On Friday, September 14th, Psych Bytes will be hosting TWO continuing educations for a grand total of 6 CE credits! If you’d only like to attend one of the two continuing educations, click on the links below:
Details of Ethics Continuing Education
Throughout their careers, psychotherapists are confronted with a variety of ethical questions and challenges. Many will face client complaints to licensing and regulatory authorities and some will even face threats of legal action.
The relationship between the therapist and the client shapes the extent to which clients will be able to change in psychotherapy (Markin, 2014). Outside of individual client factors, it accounts for more variability in treatment outcome than any other factor—including therapeutic technique or theoretical orientation (Norcross & Lambert, 2011).
Given that psychotherapy is relationship-based, how psychotherapists conduct themselves in these relationships has not only clinical but also significant ethical implications.
Current research indicates that relationship factors are critical in determining whether psychotherapists receive ethical complaints or malpractice claims.
In fact, providers who receive fewer claims are more likely to communicate more effectively with clients by providing clear information and explanations and inviting clients to express their opinions and concerns about treatment (Levinson et al., 1997).
In this workshop, we will discuss some of the most common ethical pitfalls that expose psychotherapists to ethics and malpractice complaints and how to avoid them. We will discuss topics including confidentiality, informed consent, mandatory reporting, multiple relationships, and digital ethics.
We will then discuss how attention to relationship factors and interpersonal communication can help providers manage ethical minefields more effectively. Finally, we will discuss practical steps that providers can take to manage risk exposure.
Learning Objectives of Ethics Continuing Education
- Participants will be able to fully discuss common ethical pitfalls that increase the risk of ethics and malpractice complaints and their parameters, including:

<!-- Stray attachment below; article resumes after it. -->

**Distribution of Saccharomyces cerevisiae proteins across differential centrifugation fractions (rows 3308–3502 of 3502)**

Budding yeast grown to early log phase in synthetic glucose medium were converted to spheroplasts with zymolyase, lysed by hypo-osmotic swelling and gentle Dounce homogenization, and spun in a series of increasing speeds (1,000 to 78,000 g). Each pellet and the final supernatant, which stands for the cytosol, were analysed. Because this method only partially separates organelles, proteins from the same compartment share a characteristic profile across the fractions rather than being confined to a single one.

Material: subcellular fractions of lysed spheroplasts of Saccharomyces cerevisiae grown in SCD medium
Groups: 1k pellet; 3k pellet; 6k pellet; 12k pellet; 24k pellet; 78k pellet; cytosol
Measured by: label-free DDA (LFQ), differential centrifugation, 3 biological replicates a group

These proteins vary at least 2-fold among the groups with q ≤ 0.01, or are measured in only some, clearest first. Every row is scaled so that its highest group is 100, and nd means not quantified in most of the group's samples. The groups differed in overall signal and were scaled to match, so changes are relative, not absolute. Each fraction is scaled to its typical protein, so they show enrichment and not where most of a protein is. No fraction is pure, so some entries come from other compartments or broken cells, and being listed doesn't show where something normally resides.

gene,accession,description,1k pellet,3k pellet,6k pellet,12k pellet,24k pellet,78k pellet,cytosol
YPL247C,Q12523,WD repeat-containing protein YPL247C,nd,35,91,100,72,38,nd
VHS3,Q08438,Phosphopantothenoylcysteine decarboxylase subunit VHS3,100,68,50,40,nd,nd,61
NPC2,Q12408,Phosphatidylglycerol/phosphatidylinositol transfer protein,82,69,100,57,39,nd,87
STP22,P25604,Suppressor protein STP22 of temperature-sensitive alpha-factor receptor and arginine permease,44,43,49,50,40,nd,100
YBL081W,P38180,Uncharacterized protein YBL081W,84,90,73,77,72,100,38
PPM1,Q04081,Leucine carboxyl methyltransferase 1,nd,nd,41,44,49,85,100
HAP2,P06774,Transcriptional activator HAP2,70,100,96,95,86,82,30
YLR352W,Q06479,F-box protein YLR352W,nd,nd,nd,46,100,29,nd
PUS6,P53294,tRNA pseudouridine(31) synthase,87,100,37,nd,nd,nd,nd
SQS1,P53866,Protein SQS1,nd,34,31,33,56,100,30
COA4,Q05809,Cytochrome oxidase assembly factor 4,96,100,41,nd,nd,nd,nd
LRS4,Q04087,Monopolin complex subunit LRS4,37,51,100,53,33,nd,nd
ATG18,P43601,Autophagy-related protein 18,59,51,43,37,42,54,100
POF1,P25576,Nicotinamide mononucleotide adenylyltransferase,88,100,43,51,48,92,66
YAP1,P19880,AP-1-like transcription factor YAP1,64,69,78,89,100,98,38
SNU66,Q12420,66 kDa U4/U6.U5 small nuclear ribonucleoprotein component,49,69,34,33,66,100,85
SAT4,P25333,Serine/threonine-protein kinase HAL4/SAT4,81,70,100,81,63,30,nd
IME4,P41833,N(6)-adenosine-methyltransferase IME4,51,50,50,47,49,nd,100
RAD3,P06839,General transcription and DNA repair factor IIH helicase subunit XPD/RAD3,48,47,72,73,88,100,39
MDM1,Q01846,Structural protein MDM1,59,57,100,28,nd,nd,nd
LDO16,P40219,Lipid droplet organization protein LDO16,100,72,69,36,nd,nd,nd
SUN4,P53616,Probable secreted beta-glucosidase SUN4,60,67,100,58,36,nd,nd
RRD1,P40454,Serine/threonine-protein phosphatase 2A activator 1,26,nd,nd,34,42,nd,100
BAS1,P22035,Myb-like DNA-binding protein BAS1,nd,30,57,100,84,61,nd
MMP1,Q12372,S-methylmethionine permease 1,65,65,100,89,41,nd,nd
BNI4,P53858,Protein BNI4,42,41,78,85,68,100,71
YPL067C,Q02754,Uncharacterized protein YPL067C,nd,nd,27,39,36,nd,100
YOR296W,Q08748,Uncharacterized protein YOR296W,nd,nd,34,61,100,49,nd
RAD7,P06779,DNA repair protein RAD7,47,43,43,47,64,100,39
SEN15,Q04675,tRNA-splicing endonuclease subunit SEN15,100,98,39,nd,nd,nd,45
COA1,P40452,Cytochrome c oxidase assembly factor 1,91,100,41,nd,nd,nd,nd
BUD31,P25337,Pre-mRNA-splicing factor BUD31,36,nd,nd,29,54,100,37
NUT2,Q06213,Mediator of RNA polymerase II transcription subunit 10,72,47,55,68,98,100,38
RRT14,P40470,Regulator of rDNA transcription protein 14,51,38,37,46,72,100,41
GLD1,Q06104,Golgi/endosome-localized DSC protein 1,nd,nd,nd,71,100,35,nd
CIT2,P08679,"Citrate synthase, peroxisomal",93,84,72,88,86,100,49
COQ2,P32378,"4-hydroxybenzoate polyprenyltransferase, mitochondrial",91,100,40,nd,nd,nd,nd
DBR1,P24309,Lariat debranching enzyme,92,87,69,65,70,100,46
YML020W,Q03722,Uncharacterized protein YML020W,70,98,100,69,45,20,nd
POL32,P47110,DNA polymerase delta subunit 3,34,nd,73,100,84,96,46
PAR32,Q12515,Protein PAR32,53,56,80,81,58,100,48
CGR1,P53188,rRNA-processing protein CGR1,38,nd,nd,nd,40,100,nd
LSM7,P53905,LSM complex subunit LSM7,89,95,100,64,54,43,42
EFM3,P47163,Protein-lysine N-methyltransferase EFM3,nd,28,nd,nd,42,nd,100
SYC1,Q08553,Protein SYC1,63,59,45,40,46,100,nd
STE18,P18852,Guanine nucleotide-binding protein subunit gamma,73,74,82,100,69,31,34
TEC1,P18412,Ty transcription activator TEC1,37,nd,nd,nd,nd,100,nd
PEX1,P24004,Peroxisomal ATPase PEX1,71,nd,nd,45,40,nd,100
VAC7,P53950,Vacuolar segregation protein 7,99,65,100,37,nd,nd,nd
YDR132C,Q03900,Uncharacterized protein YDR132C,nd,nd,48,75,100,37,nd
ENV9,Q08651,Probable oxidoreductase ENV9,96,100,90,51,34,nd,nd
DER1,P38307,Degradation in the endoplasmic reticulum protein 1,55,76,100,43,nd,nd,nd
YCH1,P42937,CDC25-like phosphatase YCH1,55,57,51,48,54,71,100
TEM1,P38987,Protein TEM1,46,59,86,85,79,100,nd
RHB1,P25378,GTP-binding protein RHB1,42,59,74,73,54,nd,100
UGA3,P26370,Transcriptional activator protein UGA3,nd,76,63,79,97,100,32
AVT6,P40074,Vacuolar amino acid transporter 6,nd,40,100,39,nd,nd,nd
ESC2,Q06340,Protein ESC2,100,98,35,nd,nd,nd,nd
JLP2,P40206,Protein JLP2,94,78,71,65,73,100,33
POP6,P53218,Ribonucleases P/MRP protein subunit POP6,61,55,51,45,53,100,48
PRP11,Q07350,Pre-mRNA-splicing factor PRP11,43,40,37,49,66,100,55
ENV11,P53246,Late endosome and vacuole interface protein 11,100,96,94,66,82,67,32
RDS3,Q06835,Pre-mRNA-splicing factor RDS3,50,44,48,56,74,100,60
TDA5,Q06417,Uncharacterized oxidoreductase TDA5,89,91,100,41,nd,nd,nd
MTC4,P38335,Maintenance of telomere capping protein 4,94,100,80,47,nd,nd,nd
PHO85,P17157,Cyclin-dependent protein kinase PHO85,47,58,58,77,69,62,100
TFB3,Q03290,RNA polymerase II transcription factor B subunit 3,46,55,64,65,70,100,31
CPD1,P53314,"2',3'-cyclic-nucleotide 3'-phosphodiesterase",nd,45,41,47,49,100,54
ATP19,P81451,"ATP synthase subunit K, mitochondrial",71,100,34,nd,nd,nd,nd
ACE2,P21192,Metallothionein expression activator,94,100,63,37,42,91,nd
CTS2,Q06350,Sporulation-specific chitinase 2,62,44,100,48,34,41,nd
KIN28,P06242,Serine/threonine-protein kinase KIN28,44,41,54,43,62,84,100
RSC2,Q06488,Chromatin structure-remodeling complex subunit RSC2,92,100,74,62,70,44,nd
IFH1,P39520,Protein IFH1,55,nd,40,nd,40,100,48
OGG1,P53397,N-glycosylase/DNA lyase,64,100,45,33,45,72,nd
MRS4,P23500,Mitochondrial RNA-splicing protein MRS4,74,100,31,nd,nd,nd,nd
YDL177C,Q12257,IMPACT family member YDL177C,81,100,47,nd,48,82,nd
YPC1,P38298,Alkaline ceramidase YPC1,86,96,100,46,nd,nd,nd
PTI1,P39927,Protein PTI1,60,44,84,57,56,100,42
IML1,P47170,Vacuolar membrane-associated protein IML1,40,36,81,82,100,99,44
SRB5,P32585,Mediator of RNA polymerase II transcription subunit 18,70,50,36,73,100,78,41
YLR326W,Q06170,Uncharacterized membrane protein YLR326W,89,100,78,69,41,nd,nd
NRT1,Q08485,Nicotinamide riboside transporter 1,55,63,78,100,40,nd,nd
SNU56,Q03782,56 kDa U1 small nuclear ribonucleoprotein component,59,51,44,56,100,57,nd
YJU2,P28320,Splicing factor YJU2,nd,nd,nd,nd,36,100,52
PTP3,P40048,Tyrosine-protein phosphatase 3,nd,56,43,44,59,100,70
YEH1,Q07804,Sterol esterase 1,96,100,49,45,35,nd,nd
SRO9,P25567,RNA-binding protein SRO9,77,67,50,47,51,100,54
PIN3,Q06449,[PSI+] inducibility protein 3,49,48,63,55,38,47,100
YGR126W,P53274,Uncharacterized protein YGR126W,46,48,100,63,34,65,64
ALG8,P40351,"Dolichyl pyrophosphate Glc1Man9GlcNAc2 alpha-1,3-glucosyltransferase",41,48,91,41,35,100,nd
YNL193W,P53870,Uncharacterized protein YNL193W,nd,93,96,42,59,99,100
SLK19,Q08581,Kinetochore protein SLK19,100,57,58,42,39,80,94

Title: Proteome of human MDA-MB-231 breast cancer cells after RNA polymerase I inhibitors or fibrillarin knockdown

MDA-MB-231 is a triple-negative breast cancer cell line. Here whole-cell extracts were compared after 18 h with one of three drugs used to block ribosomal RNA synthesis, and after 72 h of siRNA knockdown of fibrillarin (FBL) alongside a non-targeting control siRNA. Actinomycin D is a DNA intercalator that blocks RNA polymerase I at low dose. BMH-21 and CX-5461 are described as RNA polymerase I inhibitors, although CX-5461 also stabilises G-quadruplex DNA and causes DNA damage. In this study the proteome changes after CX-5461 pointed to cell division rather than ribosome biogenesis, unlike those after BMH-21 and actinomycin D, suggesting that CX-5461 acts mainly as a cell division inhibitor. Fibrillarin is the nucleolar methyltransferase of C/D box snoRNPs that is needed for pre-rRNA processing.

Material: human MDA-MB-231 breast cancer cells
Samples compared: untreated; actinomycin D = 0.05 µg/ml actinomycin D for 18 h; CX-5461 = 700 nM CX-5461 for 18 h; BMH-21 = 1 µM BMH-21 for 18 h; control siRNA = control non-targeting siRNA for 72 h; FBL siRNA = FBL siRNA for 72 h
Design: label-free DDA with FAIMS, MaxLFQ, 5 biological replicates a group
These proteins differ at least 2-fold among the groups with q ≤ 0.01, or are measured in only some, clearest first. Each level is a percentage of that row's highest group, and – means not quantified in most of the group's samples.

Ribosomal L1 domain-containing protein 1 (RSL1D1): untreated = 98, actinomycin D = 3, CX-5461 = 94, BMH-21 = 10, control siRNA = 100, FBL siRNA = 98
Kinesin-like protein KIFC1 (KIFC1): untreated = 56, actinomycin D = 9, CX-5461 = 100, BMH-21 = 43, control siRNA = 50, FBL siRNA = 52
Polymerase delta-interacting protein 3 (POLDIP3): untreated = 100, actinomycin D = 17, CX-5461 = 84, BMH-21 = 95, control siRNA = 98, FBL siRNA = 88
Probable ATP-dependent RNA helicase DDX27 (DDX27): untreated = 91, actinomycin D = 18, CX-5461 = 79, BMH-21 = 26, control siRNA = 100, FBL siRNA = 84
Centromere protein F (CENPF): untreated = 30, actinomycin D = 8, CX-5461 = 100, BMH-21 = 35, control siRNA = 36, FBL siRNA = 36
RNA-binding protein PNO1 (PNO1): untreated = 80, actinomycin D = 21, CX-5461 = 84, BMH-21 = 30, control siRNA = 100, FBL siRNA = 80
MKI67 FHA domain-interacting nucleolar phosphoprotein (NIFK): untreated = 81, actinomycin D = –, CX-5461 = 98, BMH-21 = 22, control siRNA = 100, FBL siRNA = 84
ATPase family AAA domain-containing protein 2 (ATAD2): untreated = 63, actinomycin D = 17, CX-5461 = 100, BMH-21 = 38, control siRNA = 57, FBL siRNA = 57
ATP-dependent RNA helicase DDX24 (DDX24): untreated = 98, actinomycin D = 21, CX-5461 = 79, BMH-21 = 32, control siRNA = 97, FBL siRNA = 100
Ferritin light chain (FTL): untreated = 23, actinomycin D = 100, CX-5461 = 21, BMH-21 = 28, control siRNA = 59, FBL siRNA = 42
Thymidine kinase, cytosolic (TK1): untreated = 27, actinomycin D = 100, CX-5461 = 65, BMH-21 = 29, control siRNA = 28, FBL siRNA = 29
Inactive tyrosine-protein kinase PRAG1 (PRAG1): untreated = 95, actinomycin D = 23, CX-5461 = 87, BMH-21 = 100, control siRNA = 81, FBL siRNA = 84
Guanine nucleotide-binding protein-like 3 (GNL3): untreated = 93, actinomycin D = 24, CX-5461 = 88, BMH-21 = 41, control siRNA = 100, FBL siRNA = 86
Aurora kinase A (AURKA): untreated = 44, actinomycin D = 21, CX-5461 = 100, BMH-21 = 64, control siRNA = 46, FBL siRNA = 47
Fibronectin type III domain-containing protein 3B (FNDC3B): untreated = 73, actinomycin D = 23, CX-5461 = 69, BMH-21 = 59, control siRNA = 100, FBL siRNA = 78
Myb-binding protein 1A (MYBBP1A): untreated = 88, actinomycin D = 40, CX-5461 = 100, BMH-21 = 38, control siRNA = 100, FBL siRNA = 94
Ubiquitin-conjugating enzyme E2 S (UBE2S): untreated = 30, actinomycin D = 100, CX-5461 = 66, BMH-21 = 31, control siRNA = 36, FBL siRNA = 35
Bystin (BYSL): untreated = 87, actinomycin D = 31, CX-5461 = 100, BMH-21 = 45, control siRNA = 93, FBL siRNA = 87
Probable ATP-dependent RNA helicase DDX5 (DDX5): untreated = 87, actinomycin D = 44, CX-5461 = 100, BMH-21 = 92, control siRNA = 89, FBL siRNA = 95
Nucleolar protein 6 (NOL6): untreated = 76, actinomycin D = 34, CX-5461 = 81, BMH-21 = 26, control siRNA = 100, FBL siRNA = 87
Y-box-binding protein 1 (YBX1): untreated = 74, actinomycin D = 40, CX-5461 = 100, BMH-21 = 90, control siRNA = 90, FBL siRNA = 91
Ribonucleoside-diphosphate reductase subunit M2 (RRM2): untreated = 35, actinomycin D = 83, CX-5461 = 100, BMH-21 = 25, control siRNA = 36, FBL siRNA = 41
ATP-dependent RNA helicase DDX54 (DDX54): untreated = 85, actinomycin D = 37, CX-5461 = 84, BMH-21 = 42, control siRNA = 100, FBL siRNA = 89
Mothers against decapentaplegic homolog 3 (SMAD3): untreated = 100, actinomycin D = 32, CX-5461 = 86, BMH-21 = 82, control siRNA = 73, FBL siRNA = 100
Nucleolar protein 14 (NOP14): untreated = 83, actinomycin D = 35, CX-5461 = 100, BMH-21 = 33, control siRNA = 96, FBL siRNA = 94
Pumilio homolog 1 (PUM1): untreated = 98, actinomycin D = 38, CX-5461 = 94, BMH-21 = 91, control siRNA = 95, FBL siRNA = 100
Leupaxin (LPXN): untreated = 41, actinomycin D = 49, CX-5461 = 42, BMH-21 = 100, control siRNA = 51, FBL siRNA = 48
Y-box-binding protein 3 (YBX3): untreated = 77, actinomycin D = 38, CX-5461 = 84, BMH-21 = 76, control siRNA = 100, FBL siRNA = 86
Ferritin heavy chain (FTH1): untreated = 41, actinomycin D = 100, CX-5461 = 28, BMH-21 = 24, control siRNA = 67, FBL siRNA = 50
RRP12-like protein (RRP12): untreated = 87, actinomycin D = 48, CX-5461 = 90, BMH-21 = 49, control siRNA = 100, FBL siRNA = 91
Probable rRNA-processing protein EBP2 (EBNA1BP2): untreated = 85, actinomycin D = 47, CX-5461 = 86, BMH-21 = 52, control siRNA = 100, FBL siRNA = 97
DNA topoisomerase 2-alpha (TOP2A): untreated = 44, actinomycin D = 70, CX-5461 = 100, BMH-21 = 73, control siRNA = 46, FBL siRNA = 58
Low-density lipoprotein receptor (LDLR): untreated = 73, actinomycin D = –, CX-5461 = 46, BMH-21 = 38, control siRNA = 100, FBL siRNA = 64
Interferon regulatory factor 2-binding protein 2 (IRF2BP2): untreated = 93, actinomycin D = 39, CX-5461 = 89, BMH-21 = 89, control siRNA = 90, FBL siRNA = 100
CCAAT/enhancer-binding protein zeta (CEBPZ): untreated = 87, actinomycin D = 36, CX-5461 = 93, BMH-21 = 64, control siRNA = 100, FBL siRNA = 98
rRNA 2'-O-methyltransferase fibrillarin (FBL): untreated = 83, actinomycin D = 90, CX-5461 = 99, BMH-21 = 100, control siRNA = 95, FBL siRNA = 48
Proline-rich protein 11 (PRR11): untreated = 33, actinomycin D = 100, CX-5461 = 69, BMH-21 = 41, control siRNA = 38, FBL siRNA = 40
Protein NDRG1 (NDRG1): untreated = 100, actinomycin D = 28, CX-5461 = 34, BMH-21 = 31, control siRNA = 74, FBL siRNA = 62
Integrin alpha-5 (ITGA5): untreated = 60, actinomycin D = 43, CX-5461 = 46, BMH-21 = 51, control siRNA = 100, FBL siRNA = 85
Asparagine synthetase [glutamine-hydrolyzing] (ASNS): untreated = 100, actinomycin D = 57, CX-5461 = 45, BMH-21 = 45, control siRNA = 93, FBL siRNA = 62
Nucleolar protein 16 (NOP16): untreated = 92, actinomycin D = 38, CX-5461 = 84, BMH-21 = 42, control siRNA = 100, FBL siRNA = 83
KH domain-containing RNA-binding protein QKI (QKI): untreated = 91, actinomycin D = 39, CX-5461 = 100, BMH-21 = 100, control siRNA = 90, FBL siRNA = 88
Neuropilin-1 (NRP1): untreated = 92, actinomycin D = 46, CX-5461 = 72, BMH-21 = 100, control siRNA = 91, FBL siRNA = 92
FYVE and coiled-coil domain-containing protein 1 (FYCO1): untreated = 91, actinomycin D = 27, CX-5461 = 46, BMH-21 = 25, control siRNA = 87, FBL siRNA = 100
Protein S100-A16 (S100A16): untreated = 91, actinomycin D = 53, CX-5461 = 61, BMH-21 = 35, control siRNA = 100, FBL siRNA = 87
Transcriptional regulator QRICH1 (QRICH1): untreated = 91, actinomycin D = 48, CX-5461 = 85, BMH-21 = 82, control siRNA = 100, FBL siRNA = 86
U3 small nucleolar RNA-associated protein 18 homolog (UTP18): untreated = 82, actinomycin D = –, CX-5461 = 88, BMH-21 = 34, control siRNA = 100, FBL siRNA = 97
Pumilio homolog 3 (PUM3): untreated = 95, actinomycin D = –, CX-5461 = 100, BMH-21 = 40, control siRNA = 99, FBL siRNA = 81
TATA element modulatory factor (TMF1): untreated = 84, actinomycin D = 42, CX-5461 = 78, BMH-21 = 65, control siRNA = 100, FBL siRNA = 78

- The limits of confidentiality
- The role of a mandated reporter
- The concept of informed consent
- The dynamics of multiple relationships
- Digital ethics
- Participants will be able to describe relational factors and interpersonal communication techniques that can help manage risk exposure in these contexts
- Participants will be able to describe practical ways that they can manage risk while protecting their clients and upholding their personal values.
About Danielle Mizell, Psy.D.
Details of Suicide Continuing Education
According to the Centers for Disease Control and Prevention, the suicide rate in our country has risen over the last 15 years with half of our states experiencing a 30% increase.
Mental health clinicians are at the forefront of the rising rate of suicides, yet research shows that very few therapists receive training on suicide prevention leaving providers ill-equipped to appropriately respond to a suicidal client.
It is highly likely that clinicians will encounter suicidal clients at some point in their career. It is essential for therapists to be well-educated about suicide in order to reduce risk to their clients and to protect themselves from a liability perspective.
This workshop will cover information on how to identify clients at risk and steps for intervening to promote safety. Aspects of documentation around assessment and intervention will be discussed.
What we know about preventing suicide has rapidly changed and is still evolving. This training will review some of the new research in the field of Suicidology and explore how suicide assessment is changing going forward.
Lastly, we will discuss suicide loss and how it can impact a clinician and the clients we serve. We will explore steps to take to manage the loss of a client and how to support clients who have experienced a death of a loved on to suicide.
Learning Objectives of Suicide Continuing Education
- Participants will be able to describe warning signs of suicide risk
- Participants will be able to list and describe at least 2 active steps they can take to intervene with a suicidal client
- Participants will be able to list at least 2 recent developments in the field of Suicidology
- Participants will be able to describe postvention steps they can utilize in their practice
Amanda McGough, Ph.D.
Amanda McGough, Ph.D. is a clinical psychologist and Board Member for the American Foundation for Suicide Prevention’s North Carolina Chapter. She gives talks on suicide prevention and postvention throughout the region.
Dr. McGough specializes in providing Dialectical Behavior Therapy and Cognitive Behavior Therapy to treat suicidal ideation, self-harming, anxiety, depression, behavioral concerns, and interpersonal difficulties.